It’ll be used to spot “uncharacteristic user activity”
You have been drunk in an Uber before, this is a fact. Most of the Ubers you have got, you have been drunk in them - it’s just the way it works. Unfortunately, that’s not necessarily a great thing for the driver - shouting “HAVE YOU GOT AN AUX CABLE” on repeat for twenty minutes has the capacity to royally wind someone up, didn’t you know?
So Uber is trialing an AI system that will detect if a passenger is too drunk to travel. The tech, which is currently patent-pending, would be used to spot “uncharacteristic user activity,” which includes passenger location, number of typos entered into the mobile app, walking speed and even the angle the smartphone is being held, or if it’s “swaying”. We’ve all been there.
What the system would then do is tailor its service to suit whichever Jager-filled legend is using it (you). So it may direct you to a better-lit pick-up point, or match you with a driver who’s had special training to deal with piss-heads - it might even stop you from getting an Uber Pool. Which is fair enough - no reason why you should inflict your dribbling ramblings on even more people.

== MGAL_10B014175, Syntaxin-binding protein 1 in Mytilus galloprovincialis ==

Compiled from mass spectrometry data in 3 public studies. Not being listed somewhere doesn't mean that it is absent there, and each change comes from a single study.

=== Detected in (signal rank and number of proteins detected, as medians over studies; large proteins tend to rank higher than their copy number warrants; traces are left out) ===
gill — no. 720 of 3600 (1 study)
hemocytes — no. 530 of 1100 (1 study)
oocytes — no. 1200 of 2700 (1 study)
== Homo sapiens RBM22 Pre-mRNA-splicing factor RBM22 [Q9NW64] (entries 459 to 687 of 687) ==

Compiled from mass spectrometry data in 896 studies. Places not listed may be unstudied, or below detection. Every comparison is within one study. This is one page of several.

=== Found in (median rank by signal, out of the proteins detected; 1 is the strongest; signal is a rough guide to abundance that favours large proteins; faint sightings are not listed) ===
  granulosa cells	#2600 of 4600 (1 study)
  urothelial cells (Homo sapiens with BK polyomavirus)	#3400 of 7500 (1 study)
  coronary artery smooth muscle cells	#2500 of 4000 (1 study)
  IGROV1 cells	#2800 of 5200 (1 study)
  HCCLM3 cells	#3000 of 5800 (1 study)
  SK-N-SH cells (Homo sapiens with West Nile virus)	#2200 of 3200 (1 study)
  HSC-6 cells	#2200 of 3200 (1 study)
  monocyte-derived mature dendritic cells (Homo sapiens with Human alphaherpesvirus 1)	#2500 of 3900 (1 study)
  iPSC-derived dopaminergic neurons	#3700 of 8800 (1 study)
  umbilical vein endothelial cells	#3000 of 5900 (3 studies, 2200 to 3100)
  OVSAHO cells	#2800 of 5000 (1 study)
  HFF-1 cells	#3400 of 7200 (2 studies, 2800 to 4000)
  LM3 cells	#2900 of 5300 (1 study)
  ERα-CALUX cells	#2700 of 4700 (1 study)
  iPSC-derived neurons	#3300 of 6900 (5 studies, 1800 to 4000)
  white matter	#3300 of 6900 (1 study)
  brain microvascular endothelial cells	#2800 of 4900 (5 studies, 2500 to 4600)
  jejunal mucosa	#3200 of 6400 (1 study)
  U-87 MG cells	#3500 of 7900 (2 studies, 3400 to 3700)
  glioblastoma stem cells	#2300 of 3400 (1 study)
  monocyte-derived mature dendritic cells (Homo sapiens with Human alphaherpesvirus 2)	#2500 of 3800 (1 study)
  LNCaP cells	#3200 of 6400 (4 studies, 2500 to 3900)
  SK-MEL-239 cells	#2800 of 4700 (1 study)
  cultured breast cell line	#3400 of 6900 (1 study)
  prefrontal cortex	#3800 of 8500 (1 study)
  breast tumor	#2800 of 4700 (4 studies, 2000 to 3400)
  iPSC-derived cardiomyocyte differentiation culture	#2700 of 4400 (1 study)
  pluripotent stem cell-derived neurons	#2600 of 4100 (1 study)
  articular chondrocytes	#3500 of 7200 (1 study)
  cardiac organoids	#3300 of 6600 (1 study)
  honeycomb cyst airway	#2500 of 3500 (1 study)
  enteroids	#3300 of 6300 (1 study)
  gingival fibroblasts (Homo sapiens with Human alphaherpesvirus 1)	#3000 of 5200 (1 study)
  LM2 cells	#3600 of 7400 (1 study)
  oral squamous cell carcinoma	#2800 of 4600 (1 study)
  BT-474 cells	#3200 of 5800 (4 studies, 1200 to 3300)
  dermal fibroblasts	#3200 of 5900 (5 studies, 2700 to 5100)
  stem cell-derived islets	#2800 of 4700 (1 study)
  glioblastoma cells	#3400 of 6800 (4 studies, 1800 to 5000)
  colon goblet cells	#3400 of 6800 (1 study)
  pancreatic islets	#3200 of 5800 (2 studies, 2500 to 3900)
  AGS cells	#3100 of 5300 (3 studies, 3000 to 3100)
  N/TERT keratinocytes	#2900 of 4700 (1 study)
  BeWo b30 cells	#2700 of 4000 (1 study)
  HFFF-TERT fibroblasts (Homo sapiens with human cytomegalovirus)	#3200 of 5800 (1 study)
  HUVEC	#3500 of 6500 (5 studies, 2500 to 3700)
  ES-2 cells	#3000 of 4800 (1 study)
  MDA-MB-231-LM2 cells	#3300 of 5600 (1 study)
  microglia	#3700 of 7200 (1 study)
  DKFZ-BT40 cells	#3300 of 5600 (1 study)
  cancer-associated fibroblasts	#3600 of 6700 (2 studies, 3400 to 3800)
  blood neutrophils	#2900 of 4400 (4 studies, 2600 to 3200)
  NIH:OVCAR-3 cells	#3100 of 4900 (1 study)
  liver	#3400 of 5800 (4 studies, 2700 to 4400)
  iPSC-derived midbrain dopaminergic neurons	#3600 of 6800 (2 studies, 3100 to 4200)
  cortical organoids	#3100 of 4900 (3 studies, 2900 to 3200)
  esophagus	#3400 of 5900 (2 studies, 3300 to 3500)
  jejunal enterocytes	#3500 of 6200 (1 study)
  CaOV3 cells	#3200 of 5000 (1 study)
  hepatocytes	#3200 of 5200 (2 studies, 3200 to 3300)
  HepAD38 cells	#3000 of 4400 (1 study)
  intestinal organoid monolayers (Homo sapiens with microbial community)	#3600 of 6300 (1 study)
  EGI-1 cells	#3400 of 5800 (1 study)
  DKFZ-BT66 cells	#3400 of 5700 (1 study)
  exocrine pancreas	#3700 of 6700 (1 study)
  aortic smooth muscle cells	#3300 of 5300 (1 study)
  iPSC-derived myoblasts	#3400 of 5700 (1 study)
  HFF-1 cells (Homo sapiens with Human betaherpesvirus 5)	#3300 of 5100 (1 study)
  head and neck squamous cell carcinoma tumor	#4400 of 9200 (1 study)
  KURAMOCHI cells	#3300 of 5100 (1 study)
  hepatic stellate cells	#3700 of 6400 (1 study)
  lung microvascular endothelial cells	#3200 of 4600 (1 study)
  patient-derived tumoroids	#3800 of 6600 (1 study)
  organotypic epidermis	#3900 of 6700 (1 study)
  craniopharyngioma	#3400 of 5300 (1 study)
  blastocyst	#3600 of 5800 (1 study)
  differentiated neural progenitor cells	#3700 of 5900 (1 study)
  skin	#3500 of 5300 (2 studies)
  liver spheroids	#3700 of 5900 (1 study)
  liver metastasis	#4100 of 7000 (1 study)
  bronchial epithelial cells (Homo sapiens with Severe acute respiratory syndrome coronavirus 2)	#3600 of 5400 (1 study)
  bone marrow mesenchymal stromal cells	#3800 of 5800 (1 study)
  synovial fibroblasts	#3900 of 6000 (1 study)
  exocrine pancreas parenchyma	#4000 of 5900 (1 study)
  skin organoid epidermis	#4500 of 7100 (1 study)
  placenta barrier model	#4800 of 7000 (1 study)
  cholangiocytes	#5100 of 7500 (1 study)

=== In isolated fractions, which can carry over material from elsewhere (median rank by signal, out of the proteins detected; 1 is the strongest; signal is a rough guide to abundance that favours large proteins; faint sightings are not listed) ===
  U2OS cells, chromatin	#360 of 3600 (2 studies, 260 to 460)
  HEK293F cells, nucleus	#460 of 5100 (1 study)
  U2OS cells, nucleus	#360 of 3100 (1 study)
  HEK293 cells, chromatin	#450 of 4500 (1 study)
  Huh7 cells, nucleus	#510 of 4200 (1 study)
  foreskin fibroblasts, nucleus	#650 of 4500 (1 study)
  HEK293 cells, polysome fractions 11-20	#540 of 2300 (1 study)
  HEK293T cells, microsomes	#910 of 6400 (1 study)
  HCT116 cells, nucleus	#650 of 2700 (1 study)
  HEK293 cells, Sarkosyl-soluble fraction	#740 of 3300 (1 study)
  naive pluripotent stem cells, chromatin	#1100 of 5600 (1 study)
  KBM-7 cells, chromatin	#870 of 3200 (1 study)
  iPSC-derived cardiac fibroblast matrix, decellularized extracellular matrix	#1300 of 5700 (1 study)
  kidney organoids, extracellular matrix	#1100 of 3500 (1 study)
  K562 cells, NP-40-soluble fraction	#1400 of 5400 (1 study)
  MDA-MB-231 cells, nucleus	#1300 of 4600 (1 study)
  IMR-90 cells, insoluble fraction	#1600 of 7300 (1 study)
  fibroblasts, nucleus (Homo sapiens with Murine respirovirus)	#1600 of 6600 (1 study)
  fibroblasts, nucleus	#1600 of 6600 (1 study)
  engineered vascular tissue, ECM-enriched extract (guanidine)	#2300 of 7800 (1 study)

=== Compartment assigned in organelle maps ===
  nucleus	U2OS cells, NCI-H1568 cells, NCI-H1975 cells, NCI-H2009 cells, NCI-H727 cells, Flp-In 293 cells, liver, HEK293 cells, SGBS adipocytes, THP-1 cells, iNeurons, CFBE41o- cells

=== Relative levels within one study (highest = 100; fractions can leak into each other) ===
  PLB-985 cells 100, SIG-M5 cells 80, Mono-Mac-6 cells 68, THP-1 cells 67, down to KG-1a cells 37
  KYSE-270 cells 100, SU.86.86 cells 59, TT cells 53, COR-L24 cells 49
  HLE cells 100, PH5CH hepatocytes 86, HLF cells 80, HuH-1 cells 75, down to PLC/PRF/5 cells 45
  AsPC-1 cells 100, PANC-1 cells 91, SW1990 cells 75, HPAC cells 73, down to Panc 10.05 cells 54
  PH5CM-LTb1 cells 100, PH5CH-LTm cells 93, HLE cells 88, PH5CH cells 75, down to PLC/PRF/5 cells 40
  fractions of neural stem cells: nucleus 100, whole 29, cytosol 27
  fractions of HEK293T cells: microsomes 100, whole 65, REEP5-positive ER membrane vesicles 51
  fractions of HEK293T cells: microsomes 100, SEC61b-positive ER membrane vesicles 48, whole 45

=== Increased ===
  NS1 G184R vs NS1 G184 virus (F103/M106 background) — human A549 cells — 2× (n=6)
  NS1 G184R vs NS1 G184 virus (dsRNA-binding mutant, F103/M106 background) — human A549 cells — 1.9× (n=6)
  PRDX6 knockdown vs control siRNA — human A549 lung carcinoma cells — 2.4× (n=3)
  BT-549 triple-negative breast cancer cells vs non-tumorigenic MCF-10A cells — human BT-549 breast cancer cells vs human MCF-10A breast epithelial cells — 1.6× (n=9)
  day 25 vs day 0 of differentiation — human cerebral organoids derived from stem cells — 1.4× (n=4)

However, there are concerns that if the app tells a driver that you’re blotto out your skull, it may encourage certain undesirable employees to take advantage - it’s a murky, worrying area.
Still, don’t start panicking - there’s no need to hang up your prized drinking boots just yet - Uber has said that there aren’t any immediate plans to get the technology on the road. The application was first filed in 2016, so it’s a long process.
A spokesperson said:
“We are always exploring ways that our technology can help improve the Uber experience for riders and drivers.
“We file patent applications on many ideas, but not all of them actually become products or features.”
And besides, I think your distinct lack of sobriety will be quite obvious to your human Uber driver this Saturday when you get in and sit with your arse on the backrest and your back on the seat, Mr. Upside Down.